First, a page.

Thursday, May 29, 2014

Warhammer 40,000 7th Edition

In every gaming club there's at least one person who will run out and buy the newest release as quickly as they can.  In my gaming group, I'm that guy.

So on Saturday I went out and picked up my copy of the 7th Edition box set.

I was excited.  I didn't really mind 6th Edition so much but there were a couple of things I wanted to see fixed.  I play Black Templars, primarily, with a Thousand Sons army for when I'm feeling chaotic.

Well the set comes as 3 books (hardcover) in a box.  The first book is called Dark Millenium, which is basically all the fluff that you'd normally find in the older style 40K rulebooks.  This book is probably the highlight of the set, especially if you're really into the 40K fluff, as I am.  The cover, like all 3 of the books in the set, is a recycled piece of artwork from some other book.  Not much to say about it really.  It's fluff.  You either like that sort of thing or you don't.  That's a book that will probably spend most of its life on the shelf.

But you can't buy the rulebook without it.

The second book is called A Galaxy of War.  It's not much more than a catalog.  Lots of photos of painted Citadel miniatures showcased here.  Not a lot of substance.  That one's going to gather dust too.

But you can't buy the rulebook without that either.  Long ago I'd canceled my White Dwarf subscription because I was tired of paying for Games Workshop catalogs masquerading as content.  It seems they've found a way to force people to buy a catalog again.

The third book is the Rules, which is a reasonably small tome compared to older 40K rulebooks.  Most of it is a word for word copy/paste from 6th Edition.  Some of the text has been edited a bit for clarity and so on, but if you sit with your 6th Edition book open on one side and the 7th Edition book on the other, the similarity is uncomfortable.  From what I've seen so far even the photos are the same, with some color adjustments so that they could be printed in fewer colors, with the savings not passed along to the customer. The Psychic rules are radically different, which is a good thing overall, in my opinion, but the only other difference I could spot so far is the vehicles rules have been adjusted a bit (but not enough, it's still possible to glance a Land Raider to death.)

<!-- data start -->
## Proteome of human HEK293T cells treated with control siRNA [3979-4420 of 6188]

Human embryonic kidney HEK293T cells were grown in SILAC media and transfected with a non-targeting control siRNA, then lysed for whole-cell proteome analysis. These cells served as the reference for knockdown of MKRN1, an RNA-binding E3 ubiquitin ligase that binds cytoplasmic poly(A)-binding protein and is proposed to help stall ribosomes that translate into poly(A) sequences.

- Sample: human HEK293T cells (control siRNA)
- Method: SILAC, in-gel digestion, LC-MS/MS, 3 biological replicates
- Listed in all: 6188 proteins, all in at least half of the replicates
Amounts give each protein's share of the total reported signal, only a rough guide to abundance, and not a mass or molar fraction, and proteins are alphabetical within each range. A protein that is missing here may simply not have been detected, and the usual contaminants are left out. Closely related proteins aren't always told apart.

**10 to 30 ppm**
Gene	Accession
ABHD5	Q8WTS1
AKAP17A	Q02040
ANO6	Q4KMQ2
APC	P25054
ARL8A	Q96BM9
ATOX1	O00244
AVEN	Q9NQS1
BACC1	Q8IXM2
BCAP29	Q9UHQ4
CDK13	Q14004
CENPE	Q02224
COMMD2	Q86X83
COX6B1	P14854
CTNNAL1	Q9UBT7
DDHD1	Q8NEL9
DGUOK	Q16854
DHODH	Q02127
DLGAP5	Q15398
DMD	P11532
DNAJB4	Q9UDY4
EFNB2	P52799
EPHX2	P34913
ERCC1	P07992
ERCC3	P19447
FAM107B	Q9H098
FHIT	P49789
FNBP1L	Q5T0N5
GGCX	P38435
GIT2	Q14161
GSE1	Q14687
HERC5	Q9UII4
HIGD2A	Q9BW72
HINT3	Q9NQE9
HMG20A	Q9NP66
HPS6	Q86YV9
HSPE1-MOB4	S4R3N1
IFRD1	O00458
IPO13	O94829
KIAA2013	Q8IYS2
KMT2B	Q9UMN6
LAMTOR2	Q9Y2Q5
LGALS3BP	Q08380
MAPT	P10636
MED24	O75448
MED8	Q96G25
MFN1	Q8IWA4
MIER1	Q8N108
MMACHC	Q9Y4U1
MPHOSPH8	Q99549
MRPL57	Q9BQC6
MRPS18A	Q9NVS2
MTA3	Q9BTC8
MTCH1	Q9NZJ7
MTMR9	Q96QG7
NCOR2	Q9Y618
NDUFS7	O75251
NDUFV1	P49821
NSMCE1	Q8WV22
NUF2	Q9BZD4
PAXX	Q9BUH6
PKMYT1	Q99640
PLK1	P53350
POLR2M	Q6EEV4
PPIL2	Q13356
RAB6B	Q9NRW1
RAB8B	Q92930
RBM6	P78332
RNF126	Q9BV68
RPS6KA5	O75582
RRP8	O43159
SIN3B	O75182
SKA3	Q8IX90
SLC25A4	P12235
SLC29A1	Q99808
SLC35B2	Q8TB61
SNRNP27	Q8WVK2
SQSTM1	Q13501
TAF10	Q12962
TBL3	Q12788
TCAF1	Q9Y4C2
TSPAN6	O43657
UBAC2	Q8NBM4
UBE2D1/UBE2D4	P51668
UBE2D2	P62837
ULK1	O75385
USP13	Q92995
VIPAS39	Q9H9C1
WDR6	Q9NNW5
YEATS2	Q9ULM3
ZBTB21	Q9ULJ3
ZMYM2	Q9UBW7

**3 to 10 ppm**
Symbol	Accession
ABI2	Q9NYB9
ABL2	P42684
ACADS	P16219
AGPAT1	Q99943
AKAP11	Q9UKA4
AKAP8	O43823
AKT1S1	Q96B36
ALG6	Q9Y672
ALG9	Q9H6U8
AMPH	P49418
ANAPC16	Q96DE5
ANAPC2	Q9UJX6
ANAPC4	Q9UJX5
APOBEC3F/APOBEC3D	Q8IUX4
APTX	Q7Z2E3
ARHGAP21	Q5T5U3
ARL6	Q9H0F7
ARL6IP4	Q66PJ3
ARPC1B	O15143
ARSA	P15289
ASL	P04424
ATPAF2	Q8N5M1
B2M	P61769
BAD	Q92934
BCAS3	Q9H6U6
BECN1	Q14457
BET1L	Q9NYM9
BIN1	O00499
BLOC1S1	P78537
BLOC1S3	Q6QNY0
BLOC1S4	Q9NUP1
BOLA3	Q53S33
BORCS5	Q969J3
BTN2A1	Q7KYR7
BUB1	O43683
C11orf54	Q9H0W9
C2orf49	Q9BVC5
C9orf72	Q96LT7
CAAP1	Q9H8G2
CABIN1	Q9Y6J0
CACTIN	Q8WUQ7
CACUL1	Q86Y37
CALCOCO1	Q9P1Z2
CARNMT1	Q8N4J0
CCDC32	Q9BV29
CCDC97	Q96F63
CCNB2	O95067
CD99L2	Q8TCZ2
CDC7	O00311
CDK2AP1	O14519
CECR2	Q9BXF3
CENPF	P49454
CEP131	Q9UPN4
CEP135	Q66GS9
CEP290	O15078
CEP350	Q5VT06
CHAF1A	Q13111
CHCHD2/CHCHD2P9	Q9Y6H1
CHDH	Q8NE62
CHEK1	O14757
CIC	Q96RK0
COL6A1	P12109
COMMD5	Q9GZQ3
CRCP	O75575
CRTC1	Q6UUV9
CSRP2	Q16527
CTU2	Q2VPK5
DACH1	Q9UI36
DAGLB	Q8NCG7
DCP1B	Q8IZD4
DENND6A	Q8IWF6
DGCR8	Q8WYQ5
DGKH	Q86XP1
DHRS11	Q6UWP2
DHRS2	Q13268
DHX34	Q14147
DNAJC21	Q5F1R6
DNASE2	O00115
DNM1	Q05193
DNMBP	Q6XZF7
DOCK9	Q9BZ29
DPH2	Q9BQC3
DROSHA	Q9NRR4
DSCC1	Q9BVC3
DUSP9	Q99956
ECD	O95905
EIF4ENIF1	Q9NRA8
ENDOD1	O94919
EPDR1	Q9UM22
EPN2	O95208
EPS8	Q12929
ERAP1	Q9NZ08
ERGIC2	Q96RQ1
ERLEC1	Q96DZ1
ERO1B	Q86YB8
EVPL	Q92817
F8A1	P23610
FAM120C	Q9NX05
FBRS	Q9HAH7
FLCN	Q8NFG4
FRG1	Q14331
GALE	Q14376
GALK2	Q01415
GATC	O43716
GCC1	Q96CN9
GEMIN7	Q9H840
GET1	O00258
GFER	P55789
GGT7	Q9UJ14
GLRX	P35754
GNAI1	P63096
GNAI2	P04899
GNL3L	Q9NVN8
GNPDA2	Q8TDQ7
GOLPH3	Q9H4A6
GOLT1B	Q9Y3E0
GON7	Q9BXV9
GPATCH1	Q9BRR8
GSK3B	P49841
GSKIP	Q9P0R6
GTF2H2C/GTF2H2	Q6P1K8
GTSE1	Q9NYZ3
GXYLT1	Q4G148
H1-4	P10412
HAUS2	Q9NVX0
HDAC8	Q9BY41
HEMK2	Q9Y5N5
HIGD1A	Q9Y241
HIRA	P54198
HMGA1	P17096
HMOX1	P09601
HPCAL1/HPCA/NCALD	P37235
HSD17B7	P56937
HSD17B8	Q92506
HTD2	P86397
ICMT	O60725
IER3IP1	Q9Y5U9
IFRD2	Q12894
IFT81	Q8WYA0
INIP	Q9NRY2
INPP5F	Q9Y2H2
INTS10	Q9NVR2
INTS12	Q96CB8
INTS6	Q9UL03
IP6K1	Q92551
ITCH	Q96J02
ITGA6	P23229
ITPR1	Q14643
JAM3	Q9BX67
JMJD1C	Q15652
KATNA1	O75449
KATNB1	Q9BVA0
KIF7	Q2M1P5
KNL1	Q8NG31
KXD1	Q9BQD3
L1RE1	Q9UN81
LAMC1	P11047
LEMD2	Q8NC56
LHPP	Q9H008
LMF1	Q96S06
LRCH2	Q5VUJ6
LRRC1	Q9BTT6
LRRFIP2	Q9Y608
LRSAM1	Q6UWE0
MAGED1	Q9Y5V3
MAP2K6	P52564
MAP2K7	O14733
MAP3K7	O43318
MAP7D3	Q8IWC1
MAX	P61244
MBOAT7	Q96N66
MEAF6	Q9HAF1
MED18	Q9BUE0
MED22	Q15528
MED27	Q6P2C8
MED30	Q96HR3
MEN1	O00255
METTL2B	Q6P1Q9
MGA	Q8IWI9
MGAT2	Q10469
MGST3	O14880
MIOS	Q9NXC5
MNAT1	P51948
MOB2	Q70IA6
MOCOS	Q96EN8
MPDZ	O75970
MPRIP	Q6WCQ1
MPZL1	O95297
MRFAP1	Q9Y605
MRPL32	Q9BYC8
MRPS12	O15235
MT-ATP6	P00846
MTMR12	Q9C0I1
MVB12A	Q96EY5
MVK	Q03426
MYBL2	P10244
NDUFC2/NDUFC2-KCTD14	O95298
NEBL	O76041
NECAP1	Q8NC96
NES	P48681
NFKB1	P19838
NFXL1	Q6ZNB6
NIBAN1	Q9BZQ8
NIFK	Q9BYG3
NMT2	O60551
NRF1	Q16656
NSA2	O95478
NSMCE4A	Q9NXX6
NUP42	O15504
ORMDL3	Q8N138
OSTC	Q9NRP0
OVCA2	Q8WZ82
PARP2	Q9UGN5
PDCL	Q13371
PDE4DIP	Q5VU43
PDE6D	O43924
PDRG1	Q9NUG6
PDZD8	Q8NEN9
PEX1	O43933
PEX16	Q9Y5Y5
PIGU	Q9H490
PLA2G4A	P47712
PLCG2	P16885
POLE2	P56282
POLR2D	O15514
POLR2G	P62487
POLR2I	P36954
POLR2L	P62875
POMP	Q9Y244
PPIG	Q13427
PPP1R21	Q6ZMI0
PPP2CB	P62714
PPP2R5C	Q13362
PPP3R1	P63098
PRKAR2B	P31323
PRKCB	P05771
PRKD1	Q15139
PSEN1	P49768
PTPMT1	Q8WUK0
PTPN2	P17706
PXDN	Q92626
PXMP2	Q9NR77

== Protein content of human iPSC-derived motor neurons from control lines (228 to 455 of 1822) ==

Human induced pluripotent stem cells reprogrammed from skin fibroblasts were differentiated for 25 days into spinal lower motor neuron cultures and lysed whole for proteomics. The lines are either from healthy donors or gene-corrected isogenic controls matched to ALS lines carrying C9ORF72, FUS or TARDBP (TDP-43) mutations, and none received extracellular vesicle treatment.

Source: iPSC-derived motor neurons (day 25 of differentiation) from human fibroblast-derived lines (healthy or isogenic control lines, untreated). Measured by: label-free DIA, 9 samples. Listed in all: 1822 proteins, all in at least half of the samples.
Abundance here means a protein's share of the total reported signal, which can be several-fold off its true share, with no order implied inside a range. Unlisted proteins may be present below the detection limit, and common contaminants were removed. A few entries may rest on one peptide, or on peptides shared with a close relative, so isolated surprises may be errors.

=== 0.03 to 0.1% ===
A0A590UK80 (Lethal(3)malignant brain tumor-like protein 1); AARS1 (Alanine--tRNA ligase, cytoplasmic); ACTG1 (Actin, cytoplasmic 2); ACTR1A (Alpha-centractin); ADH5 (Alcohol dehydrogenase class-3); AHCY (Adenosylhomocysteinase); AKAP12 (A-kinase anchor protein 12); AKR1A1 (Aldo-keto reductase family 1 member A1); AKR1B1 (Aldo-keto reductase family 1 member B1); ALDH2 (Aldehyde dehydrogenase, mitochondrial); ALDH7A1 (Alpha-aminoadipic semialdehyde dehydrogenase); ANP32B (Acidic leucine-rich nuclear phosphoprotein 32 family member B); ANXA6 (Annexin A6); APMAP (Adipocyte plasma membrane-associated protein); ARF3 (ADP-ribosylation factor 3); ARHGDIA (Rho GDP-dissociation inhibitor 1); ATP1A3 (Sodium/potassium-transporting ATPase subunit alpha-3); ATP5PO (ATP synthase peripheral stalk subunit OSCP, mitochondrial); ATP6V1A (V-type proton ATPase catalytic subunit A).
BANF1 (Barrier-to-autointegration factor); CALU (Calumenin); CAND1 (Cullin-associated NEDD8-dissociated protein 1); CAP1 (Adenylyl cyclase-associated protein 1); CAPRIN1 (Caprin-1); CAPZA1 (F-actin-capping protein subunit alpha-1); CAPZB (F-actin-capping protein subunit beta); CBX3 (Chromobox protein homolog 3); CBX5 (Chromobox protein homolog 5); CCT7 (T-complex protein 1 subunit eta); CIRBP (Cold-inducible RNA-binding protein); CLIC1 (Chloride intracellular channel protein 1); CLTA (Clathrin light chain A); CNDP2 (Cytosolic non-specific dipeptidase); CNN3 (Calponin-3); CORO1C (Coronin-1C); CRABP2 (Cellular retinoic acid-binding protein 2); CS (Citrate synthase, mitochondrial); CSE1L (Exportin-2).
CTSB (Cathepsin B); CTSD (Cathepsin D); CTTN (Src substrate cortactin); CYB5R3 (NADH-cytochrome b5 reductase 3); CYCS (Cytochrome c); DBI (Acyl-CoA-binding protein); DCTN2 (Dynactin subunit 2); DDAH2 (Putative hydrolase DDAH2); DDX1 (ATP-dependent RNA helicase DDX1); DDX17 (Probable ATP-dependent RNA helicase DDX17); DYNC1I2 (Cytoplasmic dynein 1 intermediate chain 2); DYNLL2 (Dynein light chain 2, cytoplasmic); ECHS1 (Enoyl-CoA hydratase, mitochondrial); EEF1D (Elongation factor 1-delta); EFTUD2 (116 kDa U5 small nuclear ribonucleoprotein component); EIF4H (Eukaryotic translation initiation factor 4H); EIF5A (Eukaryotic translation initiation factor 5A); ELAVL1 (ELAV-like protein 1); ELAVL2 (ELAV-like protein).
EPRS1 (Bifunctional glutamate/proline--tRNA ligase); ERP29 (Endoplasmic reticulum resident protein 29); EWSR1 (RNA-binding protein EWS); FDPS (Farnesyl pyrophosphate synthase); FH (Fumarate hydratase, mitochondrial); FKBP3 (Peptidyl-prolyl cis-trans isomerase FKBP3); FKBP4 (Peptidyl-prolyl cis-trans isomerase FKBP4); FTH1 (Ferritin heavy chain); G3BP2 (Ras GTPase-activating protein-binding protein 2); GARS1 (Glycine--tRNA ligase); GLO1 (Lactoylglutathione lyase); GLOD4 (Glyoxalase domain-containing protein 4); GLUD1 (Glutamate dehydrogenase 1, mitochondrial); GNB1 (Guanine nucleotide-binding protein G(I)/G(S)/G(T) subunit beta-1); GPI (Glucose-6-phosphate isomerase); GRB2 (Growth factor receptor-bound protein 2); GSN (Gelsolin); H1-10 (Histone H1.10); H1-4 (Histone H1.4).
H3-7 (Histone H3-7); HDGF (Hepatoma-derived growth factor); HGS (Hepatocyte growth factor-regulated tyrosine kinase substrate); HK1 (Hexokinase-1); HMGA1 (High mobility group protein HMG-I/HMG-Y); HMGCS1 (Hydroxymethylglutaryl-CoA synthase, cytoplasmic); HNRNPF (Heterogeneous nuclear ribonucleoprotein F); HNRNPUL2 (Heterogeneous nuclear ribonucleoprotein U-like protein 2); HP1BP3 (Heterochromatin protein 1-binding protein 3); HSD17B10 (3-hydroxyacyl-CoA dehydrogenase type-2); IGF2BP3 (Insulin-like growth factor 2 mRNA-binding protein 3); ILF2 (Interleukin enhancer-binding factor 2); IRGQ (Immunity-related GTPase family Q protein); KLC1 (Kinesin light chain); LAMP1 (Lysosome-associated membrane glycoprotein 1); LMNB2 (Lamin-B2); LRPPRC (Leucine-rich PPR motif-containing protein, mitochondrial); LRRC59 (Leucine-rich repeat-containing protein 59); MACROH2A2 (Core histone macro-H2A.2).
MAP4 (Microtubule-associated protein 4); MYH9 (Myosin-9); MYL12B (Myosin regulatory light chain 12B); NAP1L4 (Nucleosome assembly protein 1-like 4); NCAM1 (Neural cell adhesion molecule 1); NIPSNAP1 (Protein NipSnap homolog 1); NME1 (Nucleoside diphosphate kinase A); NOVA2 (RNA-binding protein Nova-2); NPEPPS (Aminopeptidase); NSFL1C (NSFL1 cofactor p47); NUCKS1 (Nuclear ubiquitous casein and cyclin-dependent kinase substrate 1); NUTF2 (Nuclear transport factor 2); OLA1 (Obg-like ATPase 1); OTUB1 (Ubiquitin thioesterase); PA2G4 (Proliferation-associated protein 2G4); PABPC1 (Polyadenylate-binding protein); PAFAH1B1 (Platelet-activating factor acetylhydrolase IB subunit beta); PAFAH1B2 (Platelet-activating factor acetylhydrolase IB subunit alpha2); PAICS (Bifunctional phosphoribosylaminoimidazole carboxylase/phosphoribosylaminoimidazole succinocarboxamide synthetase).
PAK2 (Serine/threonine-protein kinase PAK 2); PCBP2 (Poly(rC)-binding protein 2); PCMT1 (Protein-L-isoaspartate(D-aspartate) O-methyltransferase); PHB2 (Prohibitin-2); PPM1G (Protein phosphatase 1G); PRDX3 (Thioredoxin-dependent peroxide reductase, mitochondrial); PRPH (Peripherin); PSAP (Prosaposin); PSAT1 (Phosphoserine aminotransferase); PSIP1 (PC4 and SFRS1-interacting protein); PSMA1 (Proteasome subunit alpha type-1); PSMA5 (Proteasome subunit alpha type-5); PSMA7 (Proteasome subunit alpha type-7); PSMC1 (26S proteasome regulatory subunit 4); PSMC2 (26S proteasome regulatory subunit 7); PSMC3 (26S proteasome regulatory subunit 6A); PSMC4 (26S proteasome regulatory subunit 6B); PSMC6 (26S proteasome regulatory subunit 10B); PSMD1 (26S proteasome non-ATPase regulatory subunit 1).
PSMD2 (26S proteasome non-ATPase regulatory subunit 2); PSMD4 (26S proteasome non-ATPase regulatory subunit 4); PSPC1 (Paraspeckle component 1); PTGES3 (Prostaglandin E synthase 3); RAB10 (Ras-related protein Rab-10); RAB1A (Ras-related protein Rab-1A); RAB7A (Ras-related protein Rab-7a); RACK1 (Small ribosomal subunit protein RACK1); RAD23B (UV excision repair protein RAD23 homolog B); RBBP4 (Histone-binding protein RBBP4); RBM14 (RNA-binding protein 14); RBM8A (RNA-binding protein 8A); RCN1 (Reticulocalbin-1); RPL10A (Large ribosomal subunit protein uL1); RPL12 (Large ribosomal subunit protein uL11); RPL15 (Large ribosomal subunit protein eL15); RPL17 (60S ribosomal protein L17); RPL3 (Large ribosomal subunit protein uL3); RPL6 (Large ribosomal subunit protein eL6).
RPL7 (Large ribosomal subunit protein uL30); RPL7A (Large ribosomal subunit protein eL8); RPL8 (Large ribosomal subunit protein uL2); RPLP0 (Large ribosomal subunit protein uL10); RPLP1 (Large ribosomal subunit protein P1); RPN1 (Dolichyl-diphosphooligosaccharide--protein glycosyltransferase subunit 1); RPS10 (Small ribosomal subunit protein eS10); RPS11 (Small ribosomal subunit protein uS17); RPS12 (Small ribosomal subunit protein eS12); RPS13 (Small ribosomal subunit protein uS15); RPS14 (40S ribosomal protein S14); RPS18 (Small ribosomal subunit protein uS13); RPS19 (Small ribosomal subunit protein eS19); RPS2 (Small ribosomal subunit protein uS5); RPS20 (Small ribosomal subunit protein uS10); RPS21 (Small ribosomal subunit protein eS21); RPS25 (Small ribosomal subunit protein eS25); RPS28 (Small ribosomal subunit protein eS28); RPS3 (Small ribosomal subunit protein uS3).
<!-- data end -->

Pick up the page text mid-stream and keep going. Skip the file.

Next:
So essentially we've been given what could have been no more than a simple update, but packaged with a bunch of the same old fluff with yet another catalog, and charge $85.00 U.S. for it.  Less quality, higher price.  And this, after only 2 years since the last edition change.

My gripe is that this book simply doesn't strike me as representing a level of effort and investment that justifies the considerably higher price.  It's almost as if GW is running out of ways to boost profits and this is a sort of big final push before... what?  9th Edition Fantasy is coming out this year too.  What will they do next year to improve sales beyond all this and keep the shareholders happy?  Maybe they can't and they know it.  I wonder if the big shareholders are about to dump their stock and leave the company to the wolves.

I added a few more remarks on the blog on the homepage of my gaming club website.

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